Beating the Odds

Zein and his family

Children's Cancer Research Fund Stories

When we say “against all odds”, what do we really mean? Does it mean that we defeated a concept? Won a battle against some well-studied mathematical perimeters and statistics? That we were part of an unexpected miracle (if you are like me and still believe in miracles)? Or, all the above?

Lately, the idea of numbers and statistics has been surfacing in my life more than usual. Twenty percent chance of survival is not a small percent, it is the only percent that we grasped onto as the definition of hope. The number 38 is not just the scary number of kids exposed to a limited clinical trial, but instead the silver lining at the end of a really dark tunnel.

A few weeks ago, I sat down through a full day of detailed analysis to assess my son’s abilities after fighting stage 4 cancer twice and dealing with a set of disabilities.

 It was intense and mentally exhausting, but in my book, a piece of cake! After all, what is an 8-hour day of questions and answers versus living in the hospital surrounded by IVs and chemo?

Results came in a couple of weeks later, and I had to sit down to listen details that didn’t surprise me, yet shook me!  I knew the struggles he had after cancer, I knew the disabilities he was left with, I knew the areas that he had to push extra hard, more than any other normal kid his age.  Hearing all of it labeled in scientific terms wasn’t the easiest, nor the happiest moment of my life.

So, after breaking down, getting the ugly cry out in the hospital bathroom, feeling defeated like heck… I washed my face, thanked God for the person who invented concealer, saved some of my face with makeup and went out like nothing happened.

On my drive back home, the words kept ringing in my ears: Words like “percentage of acceleration, numbers of progress, statistical delay, expected struggle,” and I couldn’t help but wonder, who dictates that certain parameters define a successful person more than another?

I understand there are studies and science and all. But what if one person can only excel in one area and another person can multitask? What makes person #2 more successful than person #1?  And why is it that we always think of areas of weakness as disabilities instead of empowering those same exact weaknesses to become strengths and develop more self-confidence?

Based on the typical book of life, my son beat the odds! My family beat the odds! I beat the odds! We together fought stage 4 cancer not once but twice, and he is a living, breathing, talking and walking miracle. But the odds are endless in this life, and it all comes down to the power of our mind to either use it in our favor or against us.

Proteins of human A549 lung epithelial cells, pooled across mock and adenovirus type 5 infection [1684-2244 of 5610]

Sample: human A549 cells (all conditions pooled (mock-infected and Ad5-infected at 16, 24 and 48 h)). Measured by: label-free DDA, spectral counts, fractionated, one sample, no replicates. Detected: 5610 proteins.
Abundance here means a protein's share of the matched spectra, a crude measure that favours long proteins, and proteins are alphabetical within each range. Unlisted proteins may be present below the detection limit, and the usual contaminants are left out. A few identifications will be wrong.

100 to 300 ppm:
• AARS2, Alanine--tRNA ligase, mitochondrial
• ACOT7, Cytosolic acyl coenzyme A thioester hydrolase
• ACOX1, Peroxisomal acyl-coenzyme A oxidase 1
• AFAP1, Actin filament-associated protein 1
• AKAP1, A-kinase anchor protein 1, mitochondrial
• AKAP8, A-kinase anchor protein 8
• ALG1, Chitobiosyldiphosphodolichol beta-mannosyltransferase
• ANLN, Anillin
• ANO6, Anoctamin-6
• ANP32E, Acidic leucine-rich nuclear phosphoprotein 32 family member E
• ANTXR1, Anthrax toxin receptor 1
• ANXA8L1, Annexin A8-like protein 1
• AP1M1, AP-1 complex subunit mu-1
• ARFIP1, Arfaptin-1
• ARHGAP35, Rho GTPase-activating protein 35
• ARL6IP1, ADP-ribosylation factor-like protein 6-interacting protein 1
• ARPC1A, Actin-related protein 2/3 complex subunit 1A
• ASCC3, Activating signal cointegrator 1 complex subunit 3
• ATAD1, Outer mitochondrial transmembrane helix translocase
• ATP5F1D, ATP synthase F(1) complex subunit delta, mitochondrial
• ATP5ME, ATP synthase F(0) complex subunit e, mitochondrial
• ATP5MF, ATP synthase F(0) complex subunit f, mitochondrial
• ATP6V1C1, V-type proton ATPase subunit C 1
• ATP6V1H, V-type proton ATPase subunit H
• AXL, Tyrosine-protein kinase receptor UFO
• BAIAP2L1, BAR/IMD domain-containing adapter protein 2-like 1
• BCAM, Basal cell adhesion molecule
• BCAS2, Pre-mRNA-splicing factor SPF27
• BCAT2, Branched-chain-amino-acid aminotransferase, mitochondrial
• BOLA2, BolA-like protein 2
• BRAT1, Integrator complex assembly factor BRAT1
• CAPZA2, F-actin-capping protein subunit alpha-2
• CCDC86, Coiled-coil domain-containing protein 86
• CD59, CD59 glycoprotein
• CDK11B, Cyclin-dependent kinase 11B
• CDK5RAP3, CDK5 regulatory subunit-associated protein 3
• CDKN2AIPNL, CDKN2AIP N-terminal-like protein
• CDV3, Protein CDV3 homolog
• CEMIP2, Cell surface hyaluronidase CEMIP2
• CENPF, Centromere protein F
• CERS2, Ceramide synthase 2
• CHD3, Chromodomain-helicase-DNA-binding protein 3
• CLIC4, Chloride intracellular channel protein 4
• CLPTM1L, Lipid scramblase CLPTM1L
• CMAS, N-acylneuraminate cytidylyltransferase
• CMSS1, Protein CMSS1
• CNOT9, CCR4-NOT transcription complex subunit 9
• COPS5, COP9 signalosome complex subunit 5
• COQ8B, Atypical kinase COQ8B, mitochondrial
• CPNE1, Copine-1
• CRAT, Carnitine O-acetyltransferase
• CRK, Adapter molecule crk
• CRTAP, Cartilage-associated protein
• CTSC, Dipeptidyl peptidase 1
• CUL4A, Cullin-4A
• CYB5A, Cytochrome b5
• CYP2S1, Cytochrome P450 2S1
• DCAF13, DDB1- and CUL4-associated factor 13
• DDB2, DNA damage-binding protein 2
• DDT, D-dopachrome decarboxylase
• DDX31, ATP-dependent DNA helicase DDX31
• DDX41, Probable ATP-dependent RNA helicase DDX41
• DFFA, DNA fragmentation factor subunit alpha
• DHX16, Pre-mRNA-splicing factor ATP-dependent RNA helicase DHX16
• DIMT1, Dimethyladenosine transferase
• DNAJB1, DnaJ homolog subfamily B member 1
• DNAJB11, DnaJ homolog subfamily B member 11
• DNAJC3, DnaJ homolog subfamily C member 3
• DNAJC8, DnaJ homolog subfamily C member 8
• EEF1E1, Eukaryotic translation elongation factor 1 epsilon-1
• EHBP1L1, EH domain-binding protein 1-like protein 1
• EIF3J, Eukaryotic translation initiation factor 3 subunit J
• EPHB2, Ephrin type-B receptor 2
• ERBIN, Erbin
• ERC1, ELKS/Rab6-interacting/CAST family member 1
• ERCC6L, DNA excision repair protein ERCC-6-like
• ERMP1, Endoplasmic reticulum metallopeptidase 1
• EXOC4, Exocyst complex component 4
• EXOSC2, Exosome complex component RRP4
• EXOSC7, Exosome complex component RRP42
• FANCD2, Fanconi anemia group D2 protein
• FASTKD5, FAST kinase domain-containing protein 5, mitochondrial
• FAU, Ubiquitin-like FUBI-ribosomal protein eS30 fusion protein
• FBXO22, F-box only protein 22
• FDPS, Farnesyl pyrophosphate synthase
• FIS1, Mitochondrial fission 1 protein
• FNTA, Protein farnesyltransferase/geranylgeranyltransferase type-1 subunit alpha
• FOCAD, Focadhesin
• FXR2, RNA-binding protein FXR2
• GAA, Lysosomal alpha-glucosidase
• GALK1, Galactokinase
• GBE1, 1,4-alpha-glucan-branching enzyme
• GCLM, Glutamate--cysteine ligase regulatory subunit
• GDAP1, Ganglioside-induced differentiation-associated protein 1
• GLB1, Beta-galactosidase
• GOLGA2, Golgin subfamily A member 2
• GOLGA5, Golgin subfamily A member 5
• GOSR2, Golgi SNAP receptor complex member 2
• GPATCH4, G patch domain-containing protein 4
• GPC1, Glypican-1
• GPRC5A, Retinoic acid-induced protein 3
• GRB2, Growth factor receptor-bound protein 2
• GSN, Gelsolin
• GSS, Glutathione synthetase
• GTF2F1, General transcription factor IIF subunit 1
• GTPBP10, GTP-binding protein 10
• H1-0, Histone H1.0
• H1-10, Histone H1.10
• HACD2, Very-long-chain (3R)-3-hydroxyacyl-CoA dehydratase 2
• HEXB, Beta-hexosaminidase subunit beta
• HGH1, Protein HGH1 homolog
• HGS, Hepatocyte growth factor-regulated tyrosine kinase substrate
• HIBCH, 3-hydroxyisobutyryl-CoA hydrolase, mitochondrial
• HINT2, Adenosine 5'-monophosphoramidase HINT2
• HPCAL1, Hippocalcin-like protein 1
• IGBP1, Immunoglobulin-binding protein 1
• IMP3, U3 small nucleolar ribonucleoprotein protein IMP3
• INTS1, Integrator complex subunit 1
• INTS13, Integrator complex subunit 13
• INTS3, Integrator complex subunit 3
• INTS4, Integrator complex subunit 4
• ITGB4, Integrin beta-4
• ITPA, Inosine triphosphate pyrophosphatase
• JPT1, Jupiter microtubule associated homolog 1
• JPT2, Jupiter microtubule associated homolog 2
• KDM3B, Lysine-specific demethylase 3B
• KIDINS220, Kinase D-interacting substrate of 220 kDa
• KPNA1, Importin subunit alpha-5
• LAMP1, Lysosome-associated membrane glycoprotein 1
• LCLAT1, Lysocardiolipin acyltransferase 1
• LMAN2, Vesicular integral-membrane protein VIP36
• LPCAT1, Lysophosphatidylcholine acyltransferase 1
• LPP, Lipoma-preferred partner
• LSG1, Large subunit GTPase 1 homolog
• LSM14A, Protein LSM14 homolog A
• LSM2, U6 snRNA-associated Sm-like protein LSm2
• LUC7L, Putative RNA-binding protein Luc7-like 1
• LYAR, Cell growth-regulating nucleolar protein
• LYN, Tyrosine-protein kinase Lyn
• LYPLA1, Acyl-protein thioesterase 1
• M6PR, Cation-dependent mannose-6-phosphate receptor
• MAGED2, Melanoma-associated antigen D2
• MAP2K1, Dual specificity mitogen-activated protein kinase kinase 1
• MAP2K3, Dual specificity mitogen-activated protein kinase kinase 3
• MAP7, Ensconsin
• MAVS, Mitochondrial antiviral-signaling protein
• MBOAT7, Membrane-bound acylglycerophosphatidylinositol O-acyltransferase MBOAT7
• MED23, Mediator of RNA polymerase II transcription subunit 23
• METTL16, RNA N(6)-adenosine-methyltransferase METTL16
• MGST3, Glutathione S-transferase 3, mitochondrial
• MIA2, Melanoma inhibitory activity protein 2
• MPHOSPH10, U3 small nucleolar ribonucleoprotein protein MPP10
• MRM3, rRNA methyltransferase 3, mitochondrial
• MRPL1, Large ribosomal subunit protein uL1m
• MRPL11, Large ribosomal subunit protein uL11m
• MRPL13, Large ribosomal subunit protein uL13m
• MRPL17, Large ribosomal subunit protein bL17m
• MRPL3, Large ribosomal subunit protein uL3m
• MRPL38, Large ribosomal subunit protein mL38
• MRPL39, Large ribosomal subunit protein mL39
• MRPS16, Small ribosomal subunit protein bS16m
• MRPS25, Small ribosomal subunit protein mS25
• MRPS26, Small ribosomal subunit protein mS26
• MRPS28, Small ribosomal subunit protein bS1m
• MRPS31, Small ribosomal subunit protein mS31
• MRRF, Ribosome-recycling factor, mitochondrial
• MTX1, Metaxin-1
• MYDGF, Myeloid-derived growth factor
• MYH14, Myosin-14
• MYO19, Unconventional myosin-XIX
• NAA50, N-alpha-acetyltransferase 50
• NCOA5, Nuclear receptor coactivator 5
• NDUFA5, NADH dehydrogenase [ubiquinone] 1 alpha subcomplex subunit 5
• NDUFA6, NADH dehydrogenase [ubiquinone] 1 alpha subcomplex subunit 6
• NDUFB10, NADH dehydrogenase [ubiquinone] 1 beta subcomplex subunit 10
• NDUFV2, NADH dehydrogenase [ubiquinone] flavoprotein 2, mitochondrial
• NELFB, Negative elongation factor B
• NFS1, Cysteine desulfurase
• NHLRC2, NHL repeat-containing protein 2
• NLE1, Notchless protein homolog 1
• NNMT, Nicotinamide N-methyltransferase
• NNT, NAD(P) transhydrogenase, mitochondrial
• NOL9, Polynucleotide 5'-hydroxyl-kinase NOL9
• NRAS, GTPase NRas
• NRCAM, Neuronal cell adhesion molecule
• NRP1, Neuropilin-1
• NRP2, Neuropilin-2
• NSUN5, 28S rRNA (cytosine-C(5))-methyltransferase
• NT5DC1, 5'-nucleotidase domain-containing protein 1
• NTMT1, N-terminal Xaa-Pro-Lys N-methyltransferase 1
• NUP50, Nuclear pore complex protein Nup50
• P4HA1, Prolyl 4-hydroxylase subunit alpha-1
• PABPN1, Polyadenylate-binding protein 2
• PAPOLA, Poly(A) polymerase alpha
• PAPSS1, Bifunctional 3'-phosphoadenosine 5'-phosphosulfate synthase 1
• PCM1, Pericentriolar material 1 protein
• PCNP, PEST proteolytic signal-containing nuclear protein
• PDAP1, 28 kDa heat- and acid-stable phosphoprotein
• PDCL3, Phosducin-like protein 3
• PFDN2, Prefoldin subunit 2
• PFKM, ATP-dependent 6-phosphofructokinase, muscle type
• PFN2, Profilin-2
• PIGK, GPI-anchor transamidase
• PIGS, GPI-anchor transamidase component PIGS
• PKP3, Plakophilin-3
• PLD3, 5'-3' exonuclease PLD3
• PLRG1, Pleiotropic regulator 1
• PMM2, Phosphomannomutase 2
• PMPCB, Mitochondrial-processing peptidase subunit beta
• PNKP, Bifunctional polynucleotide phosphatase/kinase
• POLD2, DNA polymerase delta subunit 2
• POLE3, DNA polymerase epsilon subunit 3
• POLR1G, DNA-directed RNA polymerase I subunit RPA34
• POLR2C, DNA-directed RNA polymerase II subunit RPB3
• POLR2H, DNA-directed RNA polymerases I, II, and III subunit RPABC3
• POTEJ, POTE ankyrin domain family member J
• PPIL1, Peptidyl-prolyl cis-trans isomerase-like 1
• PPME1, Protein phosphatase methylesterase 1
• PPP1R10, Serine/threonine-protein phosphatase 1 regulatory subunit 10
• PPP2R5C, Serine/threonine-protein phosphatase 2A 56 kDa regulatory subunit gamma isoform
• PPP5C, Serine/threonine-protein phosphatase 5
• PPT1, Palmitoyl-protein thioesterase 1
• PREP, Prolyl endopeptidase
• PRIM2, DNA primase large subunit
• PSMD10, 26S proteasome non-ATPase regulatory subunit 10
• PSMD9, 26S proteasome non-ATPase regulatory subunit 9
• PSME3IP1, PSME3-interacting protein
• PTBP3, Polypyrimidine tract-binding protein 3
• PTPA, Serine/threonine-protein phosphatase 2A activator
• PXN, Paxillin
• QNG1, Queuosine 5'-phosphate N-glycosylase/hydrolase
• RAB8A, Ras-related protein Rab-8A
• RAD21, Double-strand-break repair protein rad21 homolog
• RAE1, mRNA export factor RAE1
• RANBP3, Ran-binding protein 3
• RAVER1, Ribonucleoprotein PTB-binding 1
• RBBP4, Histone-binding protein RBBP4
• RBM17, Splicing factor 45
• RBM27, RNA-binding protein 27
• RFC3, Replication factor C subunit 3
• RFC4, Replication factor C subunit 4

Radwa and Zein

In the picture above, we celebrated him reaching the final level of BOB (Battle of the Books). He managed to read the books, test and fail and test again probably a hundred times, make the deadline and finally compete with his peers. Because, of course, the regular AR (accelerated reading program) was not enough to increase my stress level this school year, my achievement seeker son had to sign up for yet another academic challenge . Yet, what I thought was just a kid who didn’t like reading, is actually a kid whose brain works one thousand times harder than any average kid his age to recall the details, test and pass.

Yes, it did take sweat, blood and tears to reach that deadline and take this happy picture. I may or may not have prayed to God, crossed my fingers and tossed some wishing coins that he never wants to join this competition again.  But at the end of the day, he did it! We did it! We beat the odds!

The odds were completely against us, seriously something as simple as reading books is now added to the list of things cancer stole from us.

Yet, by the grace of God, Zein’s persistence, my husband’s support that I wouldn’t quit and completely go insane… we made a choice.

We figured ways around the challenge, we read the books while acting them out, we did role playing and took our time (our sweet old time) in each book, we wrote notes, we googled quiz questions and reviewed each chapter as we went. Even his grades showed tremendous improvement, and he is graduating fourth grade as an honor roll kid with a report card of As and Bs.

Driving from the hospital that day, feeling defeated and overwhelmed, my mind kept drifting in two  directions. The darkest side of the “what ifs” and “how will he survive the odds,” and the other side wondering “What odds? We create the freakin’ odds!” We utilize them, work with them, embrace them and accept them.

So, after the dust settled, and I had a clear moment to reflect and think, I wrote the following on my vision board to serve as a fresh reminder every day: may it bring peace and determination to you, as I hope it brings to me.

“Occasionally, and in different phases, life can conspire to break and beat us. The odds are for others to study and create, the results, however, are for us to achieve and enjoy!”

Written by Radwa Moussa-Youssef
Radwa is busy being a full-time mom for three kids, one of which is a childhood cancer survivor, Zein. She is also a business owner, a co-founder and program director for a nonprofit organization and she is proud to say, “I wear many hats daily! One hat needed some love in order to come out of my personal comfort zone which is…writing!”

Share your story for Giving Tuesday

The #MyGivingStory contest encourages individuals to share their stories (written or video) in an online gallery. Stories could be about giving money, time, skills, or goods. Your story could mean a grant of up to $10,000 for Children’s Cancer Research Fund.

Share your story